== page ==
Green Ginger makes award-winning theatre for both streets and stage and offers accessible educational workshops tailored to suit any age group or ability. The company was founded in 1978 with the aim of creating innovative and accessible theatre for all ages and to tour its productions and workshops throughout the UK and abroad. Since its formation, the Company has had a commitment to puppetry in the widest sense and its practitioners animate sets and props, light, shadows and special effects to realise its surreal and absurd imagery.
Green Ginger acts as an umbrella organisation under which freelance theatre makers work together to write, design, teach and perform. Its members regularly collaborate with organisations such as National Assembly for Wales, Welsh National Opera and the Royal Welsh College of Music & Drama and the Company receives invitations for commissions and consultancies for stage, TV, film and community projects.
The Company has its roots in the spontaneity of street theatre. 25 years of outdoor performance all over the world has informed the accessibility of the Company’s indoor theatre work.
Green Ginger is excited by the confirmation of its core-team line-up for RUST. Director Flick Fernando from Company F/Z, performers Marc Parrett of Stuff & Nonsense, Vic Llewellyn (a regular Desperate Men performer) will join Green Ginger regulars James Osborne & Chris Pirie.
Green Ginger receives funding from Arts Council England and Arts Council Wales. Plus touring support from British Council.
...the story so far...
Terry Lee's formative years as a young theatre maker came during a pivotal era in Performing Arts history. During the 1970s Terry was able to gain valuable experience working in London with seminal experimental theatre companies TOC, Doggs Troupe and InterAction.
In 1978 he was awarded one of the very first Puppetry Bursaries from the Puppet Centre, which allowed him to travel, work and see puppet theatre across Europe, much of it under the creative wing of the late Barry Smith and his Theatre of Puppets. Fired up with possibility and energy, he then took a straight line into the sunset and West Wales, where he founded a small, self contained portable puppet enterprise called Land of Green Ginger Puppets.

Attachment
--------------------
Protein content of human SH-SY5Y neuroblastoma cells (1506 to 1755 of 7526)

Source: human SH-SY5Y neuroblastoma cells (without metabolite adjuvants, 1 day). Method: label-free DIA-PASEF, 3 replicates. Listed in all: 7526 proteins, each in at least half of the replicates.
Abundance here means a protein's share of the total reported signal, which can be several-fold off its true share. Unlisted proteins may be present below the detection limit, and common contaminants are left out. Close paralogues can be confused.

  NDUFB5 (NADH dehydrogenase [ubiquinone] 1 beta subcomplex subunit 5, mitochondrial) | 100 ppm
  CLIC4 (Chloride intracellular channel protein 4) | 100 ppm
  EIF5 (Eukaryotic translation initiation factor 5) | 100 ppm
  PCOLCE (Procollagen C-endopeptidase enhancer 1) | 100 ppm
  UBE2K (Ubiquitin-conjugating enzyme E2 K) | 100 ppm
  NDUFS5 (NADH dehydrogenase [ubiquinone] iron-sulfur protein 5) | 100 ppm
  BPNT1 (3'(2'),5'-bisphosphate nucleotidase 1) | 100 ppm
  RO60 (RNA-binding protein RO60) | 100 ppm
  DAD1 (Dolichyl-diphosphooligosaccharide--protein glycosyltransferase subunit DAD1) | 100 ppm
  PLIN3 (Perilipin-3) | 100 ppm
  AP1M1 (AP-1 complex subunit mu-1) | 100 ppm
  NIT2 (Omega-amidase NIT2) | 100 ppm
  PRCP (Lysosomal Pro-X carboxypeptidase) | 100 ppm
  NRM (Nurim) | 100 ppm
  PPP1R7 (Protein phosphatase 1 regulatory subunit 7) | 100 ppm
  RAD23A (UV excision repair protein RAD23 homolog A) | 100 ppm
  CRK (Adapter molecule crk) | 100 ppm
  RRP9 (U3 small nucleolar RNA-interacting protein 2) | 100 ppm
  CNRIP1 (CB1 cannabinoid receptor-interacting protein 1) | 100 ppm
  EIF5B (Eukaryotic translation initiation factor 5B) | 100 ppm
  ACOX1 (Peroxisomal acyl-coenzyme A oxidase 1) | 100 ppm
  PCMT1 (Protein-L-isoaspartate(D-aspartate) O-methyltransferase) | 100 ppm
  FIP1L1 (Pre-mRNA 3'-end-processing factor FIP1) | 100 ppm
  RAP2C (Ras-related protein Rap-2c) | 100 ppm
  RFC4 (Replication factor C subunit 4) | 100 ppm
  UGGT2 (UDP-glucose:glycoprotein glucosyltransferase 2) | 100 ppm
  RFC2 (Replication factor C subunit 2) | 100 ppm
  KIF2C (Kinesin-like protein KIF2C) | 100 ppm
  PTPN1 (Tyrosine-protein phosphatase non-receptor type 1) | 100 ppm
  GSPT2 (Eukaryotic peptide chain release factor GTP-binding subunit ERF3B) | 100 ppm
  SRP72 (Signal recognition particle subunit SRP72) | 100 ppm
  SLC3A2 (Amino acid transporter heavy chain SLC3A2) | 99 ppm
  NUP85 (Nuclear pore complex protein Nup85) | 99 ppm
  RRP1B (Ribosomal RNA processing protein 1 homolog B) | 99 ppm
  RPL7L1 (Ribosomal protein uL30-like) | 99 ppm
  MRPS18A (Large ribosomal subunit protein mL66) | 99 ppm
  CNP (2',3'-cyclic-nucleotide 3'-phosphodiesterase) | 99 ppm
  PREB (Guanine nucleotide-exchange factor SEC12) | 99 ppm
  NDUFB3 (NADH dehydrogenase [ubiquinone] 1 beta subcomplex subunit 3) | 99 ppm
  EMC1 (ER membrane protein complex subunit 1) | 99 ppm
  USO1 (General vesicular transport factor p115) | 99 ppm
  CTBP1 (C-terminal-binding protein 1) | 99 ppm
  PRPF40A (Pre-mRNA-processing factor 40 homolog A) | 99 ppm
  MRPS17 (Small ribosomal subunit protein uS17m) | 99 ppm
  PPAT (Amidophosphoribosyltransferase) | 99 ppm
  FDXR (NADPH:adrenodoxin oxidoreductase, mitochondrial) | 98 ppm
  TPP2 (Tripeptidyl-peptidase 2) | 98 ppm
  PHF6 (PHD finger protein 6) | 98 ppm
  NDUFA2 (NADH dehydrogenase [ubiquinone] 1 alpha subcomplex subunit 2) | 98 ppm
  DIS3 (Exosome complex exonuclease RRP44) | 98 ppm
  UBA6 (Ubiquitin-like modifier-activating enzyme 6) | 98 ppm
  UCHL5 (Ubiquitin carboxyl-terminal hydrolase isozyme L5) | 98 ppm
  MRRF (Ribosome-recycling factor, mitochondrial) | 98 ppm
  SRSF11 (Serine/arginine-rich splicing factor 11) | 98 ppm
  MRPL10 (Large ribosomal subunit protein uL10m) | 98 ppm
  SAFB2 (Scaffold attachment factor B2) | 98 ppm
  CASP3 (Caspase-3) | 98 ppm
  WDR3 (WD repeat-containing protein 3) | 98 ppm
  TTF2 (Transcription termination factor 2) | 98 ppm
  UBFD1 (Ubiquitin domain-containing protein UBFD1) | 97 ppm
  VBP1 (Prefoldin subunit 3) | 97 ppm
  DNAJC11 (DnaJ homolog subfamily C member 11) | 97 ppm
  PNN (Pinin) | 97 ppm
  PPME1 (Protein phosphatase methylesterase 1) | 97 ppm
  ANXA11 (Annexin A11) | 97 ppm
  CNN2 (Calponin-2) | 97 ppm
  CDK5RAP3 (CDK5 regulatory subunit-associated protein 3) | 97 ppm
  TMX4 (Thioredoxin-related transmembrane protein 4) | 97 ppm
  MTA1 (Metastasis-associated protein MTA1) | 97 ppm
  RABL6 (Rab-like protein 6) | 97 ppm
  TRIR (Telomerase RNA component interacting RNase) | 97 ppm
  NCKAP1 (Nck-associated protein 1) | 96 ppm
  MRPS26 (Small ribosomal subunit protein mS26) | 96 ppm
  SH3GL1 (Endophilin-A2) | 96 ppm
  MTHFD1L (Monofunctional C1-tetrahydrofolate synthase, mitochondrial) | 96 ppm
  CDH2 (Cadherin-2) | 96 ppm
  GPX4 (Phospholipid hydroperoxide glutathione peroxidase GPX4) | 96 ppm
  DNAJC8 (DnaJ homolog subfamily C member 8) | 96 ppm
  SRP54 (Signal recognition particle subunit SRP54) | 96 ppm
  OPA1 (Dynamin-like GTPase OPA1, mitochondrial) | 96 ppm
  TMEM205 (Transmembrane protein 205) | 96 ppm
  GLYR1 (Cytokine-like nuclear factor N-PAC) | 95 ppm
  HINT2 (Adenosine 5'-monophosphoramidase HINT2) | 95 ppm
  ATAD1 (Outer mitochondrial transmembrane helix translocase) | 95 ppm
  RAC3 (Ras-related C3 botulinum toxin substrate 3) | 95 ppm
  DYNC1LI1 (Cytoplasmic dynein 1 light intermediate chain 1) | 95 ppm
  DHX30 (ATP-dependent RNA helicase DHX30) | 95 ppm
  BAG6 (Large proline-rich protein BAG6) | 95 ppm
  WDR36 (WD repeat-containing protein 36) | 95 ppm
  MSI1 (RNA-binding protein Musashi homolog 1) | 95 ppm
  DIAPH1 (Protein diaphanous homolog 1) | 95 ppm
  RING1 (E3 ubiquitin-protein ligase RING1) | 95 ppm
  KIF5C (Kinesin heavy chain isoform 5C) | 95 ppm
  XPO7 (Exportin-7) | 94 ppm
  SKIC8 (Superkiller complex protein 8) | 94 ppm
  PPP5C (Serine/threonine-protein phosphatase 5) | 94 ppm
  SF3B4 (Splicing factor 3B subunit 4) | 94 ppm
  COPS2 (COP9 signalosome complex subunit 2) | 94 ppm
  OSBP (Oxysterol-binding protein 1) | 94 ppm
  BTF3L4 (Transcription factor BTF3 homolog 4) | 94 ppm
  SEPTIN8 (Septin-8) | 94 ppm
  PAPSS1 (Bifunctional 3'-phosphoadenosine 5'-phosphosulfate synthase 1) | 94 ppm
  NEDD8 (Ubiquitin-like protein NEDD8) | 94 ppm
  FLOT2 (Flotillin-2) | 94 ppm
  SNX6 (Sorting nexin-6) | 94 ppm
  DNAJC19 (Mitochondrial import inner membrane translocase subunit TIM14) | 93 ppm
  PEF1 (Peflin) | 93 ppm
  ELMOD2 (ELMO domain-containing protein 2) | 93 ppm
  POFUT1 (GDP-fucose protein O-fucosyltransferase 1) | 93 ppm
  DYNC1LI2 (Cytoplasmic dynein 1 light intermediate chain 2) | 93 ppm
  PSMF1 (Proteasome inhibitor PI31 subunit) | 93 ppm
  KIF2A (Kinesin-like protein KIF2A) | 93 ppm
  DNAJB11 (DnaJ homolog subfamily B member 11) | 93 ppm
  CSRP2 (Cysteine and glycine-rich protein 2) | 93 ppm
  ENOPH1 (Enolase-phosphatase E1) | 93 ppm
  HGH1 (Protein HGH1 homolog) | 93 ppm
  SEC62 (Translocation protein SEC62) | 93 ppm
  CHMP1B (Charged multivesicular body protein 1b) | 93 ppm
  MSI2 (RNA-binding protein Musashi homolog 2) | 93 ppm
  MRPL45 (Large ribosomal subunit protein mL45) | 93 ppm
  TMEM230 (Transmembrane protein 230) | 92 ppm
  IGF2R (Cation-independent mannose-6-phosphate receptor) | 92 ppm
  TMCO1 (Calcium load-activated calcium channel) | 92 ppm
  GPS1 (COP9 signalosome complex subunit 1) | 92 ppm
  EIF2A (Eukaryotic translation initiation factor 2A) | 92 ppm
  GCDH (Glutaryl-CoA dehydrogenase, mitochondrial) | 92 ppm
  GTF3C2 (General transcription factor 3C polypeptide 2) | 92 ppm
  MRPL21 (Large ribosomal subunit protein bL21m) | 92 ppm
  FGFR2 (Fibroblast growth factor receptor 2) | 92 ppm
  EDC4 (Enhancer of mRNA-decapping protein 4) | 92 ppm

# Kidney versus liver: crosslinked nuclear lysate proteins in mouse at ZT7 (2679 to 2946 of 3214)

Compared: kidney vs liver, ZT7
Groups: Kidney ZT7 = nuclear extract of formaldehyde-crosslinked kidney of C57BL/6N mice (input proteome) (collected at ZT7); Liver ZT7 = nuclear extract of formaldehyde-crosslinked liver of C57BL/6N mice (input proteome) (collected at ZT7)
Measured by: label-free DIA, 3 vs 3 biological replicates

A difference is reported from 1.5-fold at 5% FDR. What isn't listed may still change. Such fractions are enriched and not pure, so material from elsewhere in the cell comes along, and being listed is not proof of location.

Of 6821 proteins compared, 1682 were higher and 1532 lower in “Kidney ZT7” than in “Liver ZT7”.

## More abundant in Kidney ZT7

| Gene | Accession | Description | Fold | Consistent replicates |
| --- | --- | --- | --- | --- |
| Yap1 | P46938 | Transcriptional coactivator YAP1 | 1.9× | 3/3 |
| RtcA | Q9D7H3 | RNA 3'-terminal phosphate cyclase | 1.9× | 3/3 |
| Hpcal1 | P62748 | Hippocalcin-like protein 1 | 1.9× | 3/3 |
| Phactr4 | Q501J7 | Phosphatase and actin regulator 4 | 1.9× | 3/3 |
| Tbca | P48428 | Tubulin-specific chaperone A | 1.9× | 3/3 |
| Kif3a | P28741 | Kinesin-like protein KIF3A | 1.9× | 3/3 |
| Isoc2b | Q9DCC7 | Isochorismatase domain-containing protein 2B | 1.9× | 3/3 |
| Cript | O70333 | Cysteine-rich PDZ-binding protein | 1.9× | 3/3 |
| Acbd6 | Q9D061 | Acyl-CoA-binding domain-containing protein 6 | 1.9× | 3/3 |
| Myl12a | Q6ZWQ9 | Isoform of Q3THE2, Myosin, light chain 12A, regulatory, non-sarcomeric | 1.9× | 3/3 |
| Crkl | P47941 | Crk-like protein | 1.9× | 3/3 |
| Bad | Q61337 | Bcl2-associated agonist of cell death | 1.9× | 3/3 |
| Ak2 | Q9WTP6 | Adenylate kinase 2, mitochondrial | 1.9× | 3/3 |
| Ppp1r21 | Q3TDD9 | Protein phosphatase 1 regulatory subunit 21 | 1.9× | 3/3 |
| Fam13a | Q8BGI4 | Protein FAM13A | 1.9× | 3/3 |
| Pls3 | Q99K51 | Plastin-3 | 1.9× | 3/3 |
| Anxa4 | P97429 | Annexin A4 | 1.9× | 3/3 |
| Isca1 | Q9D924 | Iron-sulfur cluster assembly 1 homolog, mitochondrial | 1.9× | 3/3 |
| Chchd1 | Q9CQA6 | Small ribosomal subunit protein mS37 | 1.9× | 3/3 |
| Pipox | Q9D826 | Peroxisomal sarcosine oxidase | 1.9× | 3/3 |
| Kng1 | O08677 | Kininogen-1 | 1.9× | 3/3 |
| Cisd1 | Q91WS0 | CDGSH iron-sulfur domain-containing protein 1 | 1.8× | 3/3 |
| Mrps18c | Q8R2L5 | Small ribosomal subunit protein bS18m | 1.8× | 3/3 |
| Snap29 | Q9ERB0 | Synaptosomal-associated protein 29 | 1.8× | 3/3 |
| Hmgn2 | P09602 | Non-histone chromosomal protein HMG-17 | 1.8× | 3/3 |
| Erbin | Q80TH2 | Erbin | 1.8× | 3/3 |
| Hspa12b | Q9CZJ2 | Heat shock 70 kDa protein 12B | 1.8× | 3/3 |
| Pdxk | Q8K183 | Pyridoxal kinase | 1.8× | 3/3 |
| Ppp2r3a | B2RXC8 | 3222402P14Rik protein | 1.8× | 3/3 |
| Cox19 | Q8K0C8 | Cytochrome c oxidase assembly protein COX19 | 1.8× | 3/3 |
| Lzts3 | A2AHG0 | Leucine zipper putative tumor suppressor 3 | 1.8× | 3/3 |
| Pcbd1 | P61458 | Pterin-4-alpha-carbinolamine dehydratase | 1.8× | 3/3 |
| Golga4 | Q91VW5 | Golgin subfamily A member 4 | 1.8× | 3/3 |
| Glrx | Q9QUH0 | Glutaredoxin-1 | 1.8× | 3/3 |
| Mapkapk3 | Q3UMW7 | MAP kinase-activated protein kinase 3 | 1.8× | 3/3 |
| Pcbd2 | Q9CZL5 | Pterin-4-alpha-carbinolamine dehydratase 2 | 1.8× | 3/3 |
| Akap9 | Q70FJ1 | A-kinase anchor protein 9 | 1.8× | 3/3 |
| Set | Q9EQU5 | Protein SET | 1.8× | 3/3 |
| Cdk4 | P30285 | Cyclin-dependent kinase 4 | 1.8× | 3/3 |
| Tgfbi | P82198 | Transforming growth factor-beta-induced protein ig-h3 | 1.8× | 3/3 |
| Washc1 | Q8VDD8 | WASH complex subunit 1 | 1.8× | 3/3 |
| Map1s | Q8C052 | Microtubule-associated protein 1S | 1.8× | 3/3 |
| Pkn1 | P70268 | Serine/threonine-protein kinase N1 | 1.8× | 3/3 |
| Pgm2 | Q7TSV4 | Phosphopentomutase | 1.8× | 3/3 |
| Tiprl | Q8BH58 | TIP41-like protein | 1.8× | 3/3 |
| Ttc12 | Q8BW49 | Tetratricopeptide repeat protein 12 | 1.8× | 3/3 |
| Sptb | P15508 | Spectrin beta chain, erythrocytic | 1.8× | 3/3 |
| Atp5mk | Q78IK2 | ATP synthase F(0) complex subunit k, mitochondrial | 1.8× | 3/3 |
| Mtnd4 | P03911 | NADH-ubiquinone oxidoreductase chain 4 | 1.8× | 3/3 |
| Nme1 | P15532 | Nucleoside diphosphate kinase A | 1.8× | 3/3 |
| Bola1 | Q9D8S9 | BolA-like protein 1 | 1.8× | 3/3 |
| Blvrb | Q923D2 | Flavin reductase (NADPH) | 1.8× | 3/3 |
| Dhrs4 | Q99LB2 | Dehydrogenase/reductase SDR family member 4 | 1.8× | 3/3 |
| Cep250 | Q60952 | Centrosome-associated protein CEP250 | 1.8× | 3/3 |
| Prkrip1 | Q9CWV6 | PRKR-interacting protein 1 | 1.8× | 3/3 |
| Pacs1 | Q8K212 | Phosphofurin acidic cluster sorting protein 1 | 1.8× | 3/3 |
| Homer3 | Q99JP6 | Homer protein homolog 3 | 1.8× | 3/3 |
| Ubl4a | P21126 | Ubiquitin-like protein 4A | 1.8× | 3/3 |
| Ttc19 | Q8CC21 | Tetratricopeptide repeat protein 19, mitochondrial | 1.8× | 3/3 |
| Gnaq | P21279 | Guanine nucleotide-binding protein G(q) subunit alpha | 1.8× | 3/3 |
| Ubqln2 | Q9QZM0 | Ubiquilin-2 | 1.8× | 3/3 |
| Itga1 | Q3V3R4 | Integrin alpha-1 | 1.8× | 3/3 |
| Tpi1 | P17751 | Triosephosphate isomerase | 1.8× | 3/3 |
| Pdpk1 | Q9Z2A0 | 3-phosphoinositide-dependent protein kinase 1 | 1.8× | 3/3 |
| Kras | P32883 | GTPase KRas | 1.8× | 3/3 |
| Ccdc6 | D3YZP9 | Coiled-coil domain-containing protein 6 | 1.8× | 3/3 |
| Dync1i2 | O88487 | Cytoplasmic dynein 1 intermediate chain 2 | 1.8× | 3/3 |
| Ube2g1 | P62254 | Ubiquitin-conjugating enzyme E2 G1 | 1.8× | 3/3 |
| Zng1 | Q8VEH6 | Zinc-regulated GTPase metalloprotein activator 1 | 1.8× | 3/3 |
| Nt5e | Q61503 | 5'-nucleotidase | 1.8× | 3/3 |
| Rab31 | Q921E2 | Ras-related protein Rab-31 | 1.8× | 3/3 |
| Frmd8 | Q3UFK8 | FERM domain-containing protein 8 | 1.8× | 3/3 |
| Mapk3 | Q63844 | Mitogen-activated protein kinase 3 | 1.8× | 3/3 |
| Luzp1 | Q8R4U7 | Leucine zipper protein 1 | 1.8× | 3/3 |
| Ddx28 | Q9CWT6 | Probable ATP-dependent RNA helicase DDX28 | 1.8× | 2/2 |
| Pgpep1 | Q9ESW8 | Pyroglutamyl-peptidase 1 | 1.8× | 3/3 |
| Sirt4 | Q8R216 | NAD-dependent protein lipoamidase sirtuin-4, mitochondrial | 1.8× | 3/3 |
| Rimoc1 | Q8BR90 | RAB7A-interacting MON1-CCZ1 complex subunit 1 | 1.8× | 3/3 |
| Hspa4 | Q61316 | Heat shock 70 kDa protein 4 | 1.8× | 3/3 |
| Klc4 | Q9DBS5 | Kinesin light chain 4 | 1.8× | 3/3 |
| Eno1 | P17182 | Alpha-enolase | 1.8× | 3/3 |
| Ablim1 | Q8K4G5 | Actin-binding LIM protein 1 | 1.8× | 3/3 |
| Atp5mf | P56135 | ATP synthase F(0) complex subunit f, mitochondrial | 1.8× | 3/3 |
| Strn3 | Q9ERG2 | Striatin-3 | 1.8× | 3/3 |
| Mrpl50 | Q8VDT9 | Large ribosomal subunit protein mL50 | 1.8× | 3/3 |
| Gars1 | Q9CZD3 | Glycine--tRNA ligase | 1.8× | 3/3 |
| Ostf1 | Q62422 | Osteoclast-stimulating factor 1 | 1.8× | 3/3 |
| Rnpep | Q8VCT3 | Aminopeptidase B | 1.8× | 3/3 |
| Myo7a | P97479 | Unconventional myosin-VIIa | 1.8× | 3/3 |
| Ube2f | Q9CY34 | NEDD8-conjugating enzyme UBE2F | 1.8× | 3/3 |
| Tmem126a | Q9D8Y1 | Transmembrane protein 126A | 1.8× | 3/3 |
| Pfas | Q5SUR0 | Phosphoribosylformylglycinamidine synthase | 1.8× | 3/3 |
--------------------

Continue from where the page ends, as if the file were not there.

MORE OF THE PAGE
Sensing creative stagnation in most traditional seaside entertainments, Terry began to create half-hour solo shows and perform them to family audiences on the beaches and in caravan parks around the region. The shows were delivered with manic energy from within a booth crammed with puppets from hand to life-size and a delightful mix of high and low-tech staging and special-effects solutions. Before long, the 'reluctant rear wall' of parents in every audience found themselves laughing at the rapidfire one-liners and subtle political undertones within each bizarre mini-adventure. The absurd endings also left nigglesome questionmarks hovering; bits of brainfodder for holidaymakers to chew on as they left the show, knowing that they had just seen something very different, decidedly leftfield yet well executed. The children just smiled knowingly...
Terry supplemented this work with film and television puppetry, notably as a manipulator and voice artist for ITV's successful satire Spitting Image and as a puppeteer for Jim Henson's Dark Crystal (1982), Labyrinth (1986) and Frank Oz's Little Shop of Horrors (1986).
Meanwhile, his own live puppetry productions were beginning to take him into Europe with exposure at major international festivals and particularly, the first of many successful appearances at the World Puppet Festival held every three years in Charleville-Mézières, France.
Late in the summer of 1986, Terry was visited by illustrator and theatremaker Chris Pirie who responded warmly to a suggestion that a little collaboration might be mutually beneficial...
... to be continued ...